NEW ORLEANS — Drew Brees and the New Orleans Saints picked up right where they left off in the regular season: piling up points and yards in record-breaking fashion.
Brees threw for 466 yards and three touchdowns, and New Orleans used a strong second half to roll to a 45-28 NFC wild-card victory over the Detroit Lions on Saturday night. It marked the third straight game the Saints scored 45 points.
New Orleans broke the postseason mark for total yards with 626, beating the record set 49 years ago.
"We were pulling out all the stops," Brees said. "We play aggressive. We're not going to apologize for that. That gives guys in the huddle a lot of confidence. We're not going to pull the reins back. It's pedal to the medal."
Earlier Saturday, the Houston Texans posted the first postseason win in franchise history — in their first playoff game — by routing the Cincinnati Bengals 31-10.
Next up: the Baltimore Ravens.
"This team believes," running back Arian Foster said. "I've never been around a team like this before. We don't need anyone else to believe."
In Sunday's two matchups, Atlanta (10-6) is at the New York Giants (9-7), and Pittsburgh (12-4) is at Denver (8-8).
At New Orleans, Brees was 33 of 43 while throwing for the most yards in a regulation playoff game.
"We just focus on winning. We're not focused on yards and records," Saints coach Sean Payton said. "I'm serious when I say that."
Brees had plenty of help from an offense that set an NFL record for yards from scrimmage this season (7,474). The Saints (14-3) will travel to San Francisco (13-3) for next Saturday's second-round game.
Matthew Stafford threw for 380 yards and three TDs for the Lions (10-7), who simply could not keep pace in their first playoff appearance since the 1999 season. They have lost seven straight postseason games.
All-Pro receiver Calvin Johnson had 12 receptions for 211 yards and two touchdowns in his playoff debut for Detroit, as the teams combined for 1,083 yards, tying an NFL playoff record set by Buffalo and Miami on Dec. 30, 1995.
At Houston, rookie J.J. Watt returned the first of rookie Andy Dalton's three interceptions 29 yards for a score that broke a 10-all tie with 52 seconds left in the half.
As the game's final seconds ticked away, Houston coach Gary Kubiak walked down the sideline, a broad smile on his face, and smacked hands with players and assistant coaches.
"As soon as we settled down and got in the groove," Foster said, "we did what we do best."
After watching the playoffs from home for nine seasons, the AFC South champion Texans (11-6) are postseason newcomers no more. They'll take on the AFC North champion Ravens (12-4) in Baltimore next Sunday.
Third-string quarterback T.J. Yates, a rookie pressed into action when Matt Schaub and Matt Leinart were lost for the season with injuries, threw a 40-yard touchdown pass to Andre Johnson. Foster followed with his second touchdown of the game, a 42-yard run in the fourth quarter, to finish off the Bengals (9-8).
Foster also scored on an 8-yard run in the first quarter to tie it at 7, and finished with 153 yards on 24 carries.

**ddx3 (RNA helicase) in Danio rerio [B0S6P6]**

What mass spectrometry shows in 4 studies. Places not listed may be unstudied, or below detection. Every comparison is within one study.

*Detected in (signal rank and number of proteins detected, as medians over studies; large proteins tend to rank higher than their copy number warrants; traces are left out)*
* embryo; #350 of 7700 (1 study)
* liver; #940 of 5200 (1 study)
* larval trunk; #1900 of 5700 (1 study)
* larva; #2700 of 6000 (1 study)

"The way we ran the ball today," Yates said, "it will be hard to stop us in the playoffs."
At East Rutherford, N.J., Eli Manning and the Giants are coming off big wins over the rival Jets and Cowboys to reach the playoffs after missing out the last two years and putting coach Tom Coughlin's job in jeopardy.
Meanwhile, the Falcons are in the playoffs for the second straight year and third time in four seasons. But that experience hasn't led to success as quarterback Matt Ryan has failed to lead the team to a victory.
"Yeah, it's about time we won," Falcons receiver Roddy White said.
Manning, who was the Super Bowl MVP four years ago, is among a small core group remaining from the franchise's third championship team.
"We have a lot of guys on this team that haven't been in the playoffs before," Manning said. "It's a new year. We have different players. It's a new team. It's a new environment. We know what's ahead of us and we can't start looking too far up there."
The key for the Giants will be slowing Michael Turner, who rushed for 1,340 yards, and Ryan, who threw for a career-best 4,177 yards and 29 touchdowns. White is Ryan's top target, catching an NFC-leading 100 passes for 1,296 yards and eight touchdowns.
"I think we match up pretty well," White said. "They've given up 71 explosive plays, so we've got to go up there and get some. That's what we're looking to do and exploit those guys in different aspects with mismatches."
At Denver, Tim Tebow is looking to bounce back from a rough stretch with his first playoff appearance for the Broncos.
One of the NFL's most intriguing stories, Tebow won seven of his first eight starts before losing his last three while completing just 30 of 73 passes with one touchdown, four interceptions and 10 sacks to go with three lost fumbles.
"The kid does have some special qualities and he rises to the challenge on the big stage, and that's what the playoffs are all about," said former Broncos safety John Lynch, now a Fox Sports analyst. "Here's his opportunity."
Well, not if the Steelers have any say. Despite having four more wins than the Broncos, they find themselves on the road after having to settle for a wild-card spot.
Pittsburgh is considered a heavy favorite despite running back Rashard Mendenhall (knee) being out for the year and All-Pro center Maurkice Pouncey (ankle) possibly sidelined for the game. The Steelers' top tackler, safety Ryan Clark, is sitting out as a precaution because of a blood disorder that's exacerbated by altitude.
A sprained left ankle won't keep Ben Roethlisberger on the sideline, though.
"Every year, it's something," said Doug Legursky, who would replace Pouncey — as he did in the Super Bowl last year. "As long as you stay focused on what you need to do to get the job done, that won't be a problem."